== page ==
Accelerating progress on obesity

In the early 1920's researchers first linked smoking to lung cancer. The Surgeon General's report in 1964 confirmed the risk. In the 40 years since that report, great progress has been made in addressing tobacco use in the United States. Though there is much yet to accomplish, the long-term effort is paying off. The impetus for this project was the hope that we will not have to wait as long to see progress on obesity. The purpose was to determine how research and advocacy used successfully in tobacco control and other public health issues can be applied to childhood obesity prevention.

Related publications

Extracting lessons from public health battlegrounds
The main activities were two small working meetings bringing together researchers and advocates from tobacco, alcohol, firearms, and traffic safety to identify the key "moments" in research on those various public health issues and how the research was used successfully by advocates in contentious and controversial policy debates. Public health advocates in tobacco, alcohol, firearms, and traffic safety struggled for years before understanding that individual approaches alone won't suffice and that environmental (or policy) approaches to prevention had to be part of the mix. The purpose of the meetings was to develop a better understanding of how public health got to the point of pushing policy in other arenas and how we can apply those lessons to preventing obesity. The meetings uncovered the scars and practical experience from specific policy battles to help public health funders and practitioners identify what could be facilitated now so that the process happens faster for obesity. The final report catalogues lessons from tobacco, alcohol, firearms, and traffic safety so that public health funders, researchers, and practitioners might assess them, adapt them, and apply them to preventing and reducing obesity.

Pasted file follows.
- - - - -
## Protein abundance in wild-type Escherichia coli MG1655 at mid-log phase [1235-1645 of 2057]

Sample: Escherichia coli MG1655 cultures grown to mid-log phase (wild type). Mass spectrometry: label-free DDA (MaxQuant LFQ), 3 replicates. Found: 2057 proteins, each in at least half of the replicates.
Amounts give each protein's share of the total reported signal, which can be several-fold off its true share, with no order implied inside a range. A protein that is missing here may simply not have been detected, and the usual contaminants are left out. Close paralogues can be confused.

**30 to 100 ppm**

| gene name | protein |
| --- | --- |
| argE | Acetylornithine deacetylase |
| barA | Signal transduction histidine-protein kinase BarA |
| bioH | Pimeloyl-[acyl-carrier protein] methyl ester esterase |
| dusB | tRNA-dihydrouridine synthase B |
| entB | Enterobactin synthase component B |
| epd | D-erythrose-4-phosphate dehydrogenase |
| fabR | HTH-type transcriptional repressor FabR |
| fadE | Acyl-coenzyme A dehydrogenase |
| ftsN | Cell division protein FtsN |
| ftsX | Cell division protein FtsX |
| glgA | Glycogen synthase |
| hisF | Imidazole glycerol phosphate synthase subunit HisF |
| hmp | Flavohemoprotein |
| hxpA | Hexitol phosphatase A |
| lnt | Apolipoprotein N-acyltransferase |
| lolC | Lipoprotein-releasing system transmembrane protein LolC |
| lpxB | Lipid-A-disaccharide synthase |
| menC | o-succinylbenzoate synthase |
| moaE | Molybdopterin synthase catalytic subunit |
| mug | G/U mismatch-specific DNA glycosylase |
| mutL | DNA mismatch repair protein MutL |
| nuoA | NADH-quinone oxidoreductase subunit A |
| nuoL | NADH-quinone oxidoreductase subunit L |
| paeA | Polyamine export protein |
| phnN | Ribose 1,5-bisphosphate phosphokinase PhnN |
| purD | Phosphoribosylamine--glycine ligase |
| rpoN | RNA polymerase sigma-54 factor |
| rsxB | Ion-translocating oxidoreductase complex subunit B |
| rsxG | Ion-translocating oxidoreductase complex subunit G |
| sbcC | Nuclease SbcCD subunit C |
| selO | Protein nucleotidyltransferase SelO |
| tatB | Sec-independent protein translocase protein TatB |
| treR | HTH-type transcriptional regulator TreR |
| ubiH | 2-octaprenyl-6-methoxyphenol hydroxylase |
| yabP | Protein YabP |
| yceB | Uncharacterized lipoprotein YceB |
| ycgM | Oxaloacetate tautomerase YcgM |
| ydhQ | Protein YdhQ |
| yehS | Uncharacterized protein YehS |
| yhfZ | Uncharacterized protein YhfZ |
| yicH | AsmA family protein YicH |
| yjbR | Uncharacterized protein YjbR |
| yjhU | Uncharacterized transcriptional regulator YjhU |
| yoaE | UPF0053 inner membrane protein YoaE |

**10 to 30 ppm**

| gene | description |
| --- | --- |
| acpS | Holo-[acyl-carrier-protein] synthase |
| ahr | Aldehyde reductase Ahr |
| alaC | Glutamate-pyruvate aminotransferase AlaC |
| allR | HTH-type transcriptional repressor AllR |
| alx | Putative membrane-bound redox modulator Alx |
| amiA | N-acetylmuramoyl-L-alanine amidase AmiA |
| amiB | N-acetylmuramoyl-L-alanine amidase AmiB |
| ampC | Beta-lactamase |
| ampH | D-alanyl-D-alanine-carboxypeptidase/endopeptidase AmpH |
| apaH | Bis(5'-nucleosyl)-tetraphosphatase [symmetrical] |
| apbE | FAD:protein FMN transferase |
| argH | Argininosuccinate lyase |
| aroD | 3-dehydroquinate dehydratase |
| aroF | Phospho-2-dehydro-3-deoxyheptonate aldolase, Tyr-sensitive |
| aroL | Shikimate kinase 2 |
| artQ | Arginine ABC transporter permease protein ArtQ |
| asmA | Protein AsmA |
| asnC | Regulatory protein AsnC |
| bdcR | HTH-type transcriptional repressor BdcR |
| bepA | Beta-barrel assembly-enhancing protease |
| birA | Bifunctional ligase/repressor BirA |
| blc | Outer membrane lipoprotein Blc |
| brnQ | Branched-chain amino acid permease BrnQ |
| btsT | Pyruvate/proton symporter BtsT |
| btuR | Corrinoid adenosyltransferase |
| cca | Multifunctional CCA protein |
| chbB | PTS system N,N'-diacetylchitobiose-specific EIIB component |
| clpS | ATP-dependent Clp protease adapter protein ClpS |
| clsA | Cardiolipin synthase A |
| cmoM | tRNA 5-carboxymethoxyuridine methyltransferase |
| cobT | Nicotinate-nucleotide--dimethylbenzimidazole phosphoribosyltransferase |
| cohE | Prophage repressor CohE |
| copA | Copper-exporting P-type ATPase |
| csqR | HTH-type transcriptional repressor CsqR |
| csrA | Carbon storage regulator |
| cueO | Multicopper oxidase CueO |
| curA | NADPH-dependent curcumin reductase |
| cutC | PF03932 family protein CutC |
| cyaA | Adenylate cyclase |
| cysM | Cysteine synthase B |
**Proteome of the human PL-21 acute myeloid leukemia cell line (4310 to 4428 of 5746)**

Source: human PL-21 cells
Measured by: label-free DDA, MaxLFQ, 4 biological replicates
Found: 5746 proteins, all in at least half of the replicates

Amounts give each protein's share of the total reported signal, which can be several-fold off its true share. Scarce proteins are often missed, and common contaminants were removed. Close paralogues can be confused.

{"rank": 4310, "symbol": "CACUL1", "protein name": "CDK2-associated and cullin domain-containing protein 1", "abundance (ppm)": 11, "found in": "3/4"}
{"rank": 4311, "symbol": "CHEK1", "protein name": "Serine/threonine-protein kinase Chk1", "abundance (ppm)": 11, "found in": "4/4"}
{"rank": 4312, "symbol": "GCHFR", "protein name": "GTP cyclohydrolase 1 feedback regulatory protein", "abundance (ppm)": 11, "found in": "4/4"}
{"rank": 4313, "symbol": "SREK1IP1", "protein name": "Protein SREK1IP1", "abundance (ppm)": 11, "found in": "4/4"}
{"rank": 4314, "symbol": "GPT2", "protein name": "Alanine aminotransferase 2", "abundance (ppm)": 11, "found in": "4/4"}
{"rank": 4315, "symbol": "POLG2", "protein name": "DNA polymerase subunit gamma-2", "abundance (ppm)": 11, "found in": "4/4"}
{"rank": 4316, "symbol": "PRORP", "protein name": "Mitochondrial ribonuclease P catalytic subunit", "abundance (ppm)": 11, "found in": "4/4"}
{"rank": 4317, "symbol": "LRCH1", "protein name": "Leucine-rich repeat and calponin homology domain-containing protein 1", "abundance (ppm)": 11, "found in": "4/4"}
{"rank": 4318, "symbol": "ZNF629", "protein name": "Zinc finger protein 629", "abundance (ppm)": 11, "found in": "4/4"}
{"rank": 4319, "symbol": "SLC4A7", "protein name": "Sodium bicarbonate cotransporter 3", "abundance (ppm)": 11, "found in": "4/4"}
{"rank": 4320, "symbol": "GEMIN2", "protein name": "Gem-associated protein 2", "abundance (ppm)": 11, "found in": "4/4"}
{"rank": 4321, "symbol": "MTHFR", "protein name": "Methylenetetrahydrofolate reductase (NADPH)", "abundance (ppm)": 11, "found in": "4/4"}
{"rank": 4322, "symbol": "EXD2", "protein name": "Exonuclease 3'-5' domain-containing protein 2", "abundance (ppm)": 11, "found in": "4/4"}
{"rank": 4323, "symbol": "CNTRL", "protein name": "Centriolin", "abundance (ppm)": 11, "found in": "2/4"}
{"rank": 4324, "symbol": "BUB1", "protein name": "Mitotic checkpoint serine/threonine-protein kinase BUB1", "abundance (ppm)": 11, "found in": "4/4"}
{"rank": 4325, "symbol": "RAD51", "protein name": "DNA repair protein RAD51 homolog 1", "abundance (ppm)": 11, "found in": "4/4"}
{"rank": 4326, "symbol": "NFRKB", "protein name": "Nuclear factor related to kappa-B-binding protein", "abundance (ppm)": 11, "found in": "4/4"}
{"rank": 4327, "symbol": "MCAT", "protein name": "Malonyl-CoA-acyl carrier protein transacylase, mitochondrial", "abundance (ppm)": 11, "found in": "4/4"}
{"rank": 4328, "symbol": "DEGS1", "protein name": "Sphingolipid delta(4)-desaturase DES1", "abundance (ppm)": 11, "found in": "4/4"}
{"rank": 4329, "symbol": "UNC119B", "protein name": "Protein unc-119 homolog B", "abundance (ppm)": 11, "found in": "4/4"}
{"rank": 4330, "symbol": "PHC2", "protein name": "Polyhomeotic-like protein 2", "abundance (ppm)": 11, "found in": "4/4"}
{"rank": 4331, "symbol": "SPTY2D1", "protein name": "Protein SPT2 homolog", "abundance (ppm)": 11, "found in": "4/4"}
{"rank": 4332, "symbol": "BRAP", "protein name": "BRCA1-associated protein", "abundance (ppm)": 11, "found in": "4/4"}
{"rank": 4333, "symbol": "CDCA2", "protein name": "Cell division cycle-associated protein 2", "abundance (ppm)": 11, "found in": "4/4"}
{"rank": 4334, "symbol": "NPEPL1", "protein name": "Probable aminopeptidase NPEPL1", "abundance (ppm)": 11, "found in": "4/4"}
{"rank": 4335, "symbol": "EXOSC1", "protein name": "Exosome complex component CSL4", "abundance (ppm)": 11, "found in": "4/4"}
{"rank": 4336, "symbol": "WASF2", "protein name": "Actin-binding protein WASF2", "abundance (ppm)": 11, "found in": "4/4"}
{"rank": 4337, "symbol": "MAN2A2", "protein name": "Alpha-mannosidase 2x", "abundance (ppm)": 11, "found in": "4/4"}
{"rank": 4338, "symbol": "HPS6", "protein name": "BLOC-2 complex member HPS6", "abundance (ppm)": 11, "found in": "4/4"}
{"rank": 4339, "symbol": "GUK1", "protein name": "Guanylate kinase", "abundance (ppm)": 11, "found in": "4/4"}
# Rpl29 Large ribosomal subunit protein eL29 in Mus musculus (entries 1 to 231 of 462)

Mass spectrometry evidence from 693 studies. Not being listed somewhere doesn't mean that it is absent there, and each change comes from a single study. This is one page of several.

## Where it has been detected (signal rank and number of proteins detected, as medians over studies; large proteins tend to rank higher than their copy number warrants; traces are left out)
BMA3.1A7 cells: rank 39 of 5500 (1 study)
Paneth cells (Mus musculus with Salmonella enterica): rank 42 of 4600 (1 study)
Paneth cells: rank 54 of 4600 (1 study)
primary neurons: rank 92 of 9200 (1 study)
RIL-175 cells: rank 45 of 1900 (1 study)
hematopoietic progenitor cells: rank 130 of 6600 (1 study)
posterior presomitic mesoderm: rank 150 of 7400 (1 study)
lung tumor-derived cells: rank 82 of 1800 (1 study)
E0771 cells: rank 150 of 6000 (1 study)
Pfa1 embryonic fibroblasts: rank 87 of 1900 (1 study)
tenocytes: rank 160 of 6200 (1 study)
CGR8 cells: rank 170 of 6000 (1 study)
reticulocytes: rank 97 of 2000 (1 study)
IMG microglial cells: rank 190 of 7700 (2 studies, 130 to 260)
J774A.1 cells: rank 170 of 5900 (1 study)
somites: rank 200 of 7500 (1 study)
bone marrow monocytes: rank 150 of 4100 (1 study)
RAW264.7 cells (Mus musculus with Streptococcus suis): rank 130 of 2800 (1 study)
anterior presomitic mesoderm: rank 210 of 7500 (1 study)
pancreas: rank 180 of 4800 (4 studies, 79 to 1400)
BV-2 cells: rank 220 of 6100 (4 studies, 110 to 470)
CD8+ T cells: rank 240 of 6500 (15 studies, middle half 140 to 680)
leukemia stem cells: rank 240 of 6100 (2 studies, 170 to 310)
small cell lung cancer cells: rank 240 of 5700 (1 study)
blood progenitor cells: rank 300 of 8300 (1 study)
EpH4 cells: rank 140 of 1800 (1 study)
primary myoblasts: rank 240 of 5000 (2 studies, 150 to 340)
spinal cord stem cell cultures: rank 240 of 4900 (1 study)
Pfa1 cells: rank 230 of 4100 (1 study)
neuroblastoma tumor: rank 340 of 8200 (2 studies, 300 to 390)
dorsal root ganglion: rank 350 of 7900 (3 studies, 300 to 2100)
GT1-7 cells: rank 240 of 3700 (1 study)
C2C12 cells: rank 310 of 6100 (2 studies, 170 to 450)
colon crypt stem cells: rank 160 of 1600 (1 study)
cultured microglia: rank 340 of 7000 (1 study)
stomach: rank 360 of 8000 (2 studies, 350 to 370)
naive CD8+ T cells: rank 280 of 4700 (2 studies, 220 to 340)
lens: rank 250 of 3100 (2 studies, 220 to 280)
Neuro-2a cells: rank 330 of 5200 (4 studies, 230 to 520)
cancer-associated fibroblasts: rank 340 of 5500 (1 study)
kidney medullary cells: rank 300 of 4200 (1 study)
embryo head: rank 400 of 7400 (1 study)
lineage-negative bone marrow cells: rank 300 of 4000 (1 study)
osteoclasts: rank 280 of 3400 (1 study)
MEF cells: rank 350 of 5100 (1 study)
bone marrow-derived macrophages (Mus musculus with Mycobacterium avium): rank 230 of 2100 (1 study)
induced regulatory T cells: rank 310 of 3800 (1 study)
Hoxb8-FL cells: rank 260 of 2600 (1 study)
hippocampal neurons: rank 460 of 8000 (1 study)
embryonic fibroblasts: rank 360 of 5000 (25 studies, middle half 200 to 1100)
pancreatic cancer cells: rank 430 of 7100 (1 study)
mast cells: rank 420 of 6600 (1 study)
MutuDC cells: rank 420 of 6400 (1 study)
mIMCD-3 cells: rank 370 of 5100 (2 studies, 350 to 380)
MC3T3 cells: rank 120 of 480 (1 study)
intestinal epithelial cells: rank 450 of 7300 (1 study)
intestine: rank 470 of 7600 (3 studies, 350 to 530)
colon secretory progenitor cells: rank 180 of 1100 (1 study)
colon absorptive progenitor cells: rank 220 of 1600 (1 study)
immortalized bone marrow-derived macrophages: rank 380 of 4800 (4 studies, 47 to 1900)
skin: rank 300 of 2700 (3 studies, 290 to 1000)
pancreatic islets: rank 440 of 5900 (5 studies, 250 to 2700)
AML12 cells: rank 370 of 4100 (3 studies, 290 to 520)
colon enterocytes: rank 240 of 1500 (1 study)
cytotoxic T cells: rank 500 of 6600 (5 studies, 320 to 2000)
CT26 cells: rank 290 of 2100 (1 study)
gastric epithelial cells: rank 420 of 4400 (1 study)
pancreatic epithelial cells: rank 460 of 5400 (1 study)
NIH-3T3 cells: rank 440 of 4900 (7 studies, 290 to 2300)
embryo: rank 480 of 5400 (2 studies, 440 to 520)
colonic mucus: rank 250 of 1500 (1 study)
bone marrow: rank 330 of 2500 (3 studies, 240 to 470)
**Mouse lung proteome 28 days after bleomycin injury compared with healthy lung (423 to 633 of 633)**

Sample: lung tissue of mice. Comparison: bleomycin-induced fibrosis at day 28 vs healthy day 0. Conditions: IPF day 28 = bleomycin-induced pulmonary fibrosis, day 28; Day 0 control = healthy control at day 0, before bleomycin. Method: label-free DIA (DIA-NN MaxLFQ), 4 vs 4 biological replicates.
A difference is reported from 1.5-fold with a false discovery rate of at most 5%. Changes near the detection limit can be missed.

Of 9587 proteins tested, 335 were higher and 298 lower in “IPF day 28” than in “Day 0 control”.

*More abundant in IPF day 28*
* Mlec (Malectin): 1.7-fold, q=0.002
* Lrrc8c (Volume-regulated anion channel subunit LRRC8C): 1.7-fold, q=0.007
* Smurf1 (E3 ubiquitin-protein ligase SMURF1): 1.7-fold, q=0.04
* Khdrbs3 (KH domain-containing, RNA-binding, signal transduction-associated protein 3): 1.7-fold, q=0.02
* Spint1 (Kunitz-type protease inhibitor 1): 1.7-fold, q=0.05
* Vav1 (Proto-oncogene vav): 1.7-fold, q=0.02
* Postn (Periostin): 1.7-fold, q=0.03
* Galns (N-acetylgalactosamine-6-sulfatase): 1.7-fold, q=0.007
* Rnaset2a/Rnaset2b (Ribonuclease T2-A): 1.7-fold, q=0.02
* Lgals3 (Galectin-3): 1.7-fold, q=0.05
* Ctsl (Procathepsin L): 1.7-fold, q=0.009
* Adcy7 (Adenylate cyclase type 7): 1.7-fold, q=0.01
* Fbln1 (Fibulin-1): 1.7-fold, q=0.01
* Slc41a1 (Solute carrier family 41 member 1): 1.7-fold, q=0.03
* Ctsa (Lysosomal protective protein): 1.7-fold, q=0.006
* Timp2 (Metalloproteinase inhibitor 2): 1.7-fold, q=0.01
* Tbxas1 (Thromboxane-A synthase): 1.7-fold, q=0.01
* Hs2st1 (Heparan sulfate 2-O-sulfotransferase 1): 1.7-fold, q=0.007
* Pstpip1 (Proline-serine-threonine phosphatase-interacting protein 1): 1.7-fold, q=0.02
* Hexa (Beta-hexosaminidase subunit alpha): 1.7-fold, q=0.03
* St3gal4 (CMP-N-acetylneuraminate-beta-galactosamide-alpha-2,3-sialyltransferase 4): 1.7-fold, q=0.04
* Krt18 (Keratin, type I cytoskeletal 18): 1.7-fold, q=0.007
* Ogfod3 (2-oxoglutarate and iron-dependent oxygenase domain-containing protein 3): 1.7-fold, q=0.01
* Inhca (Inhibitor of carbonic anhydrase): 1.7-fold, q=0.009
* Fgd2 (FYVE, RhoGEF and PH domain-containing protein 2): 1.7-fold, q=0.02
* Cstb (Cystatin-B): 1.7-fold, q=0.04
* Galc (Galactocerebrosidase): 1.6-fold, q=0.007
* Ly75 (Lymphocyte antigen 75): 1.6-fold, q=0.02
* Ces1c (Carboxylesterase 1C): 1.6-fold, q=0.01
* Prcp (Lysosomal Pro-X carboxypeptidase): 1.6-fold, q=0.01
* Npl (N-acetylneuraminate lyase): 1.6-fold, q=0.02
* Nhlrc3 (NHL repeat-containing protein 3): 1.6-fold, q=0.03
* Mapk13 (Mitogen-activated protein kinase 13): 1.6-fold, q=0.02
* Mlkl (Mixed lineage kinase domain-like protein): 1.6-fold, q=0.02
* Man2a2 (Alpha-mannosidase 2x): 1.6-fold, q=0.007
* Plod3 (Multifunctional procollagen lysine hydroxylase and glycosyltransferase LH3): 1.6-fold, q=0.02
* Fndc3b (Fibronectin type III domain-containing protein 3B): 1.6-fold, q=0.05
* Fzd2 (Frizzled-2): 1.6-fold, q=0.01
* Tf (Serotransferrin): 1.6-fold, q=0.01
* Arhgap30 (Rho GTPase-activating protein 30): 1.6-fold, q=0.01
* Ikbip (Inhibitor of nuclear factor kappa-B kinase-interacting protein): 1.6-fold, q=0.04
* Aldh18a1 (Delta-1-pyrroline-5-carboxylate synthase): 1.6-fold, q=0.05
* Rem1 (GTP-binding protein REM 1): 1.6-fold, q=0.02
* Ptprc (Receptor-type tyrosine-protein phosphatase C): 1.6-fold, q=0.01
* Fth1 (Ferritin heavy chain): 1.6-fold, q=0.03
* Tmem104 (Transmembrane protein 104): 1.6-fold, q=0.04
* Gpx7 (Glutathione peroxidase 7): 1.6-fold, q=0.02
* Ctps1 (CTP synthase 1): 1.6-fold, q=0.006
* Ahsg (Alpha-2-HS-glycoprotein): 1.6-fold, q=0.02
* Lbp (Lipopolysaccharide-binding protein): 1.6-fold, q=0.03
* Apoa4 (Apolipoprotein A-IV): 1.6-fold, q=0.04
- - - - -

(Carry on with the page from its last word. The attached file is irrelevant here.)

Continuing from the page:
Acceleration meeting preliminary report

The preliminary report captures the advice from the first acceleration meeting. (These lessons are integrated into the final report above.)

Acceleration meeting report: Appendix

The appendix to the preliminary report outlines the component parts of an infrastructure to support policy advocacy to prevent and reduce obesity: policy advocacy support, bridging, and media advocacy. It also describes 20 research questions for accelerating progress on obesity.

Background memos

BMSG commissioned several memos prior to the acceleration meetings to provide background on each of following the public health issues: Tobacco, alcohol, firearms, traffic hazards, nutrition.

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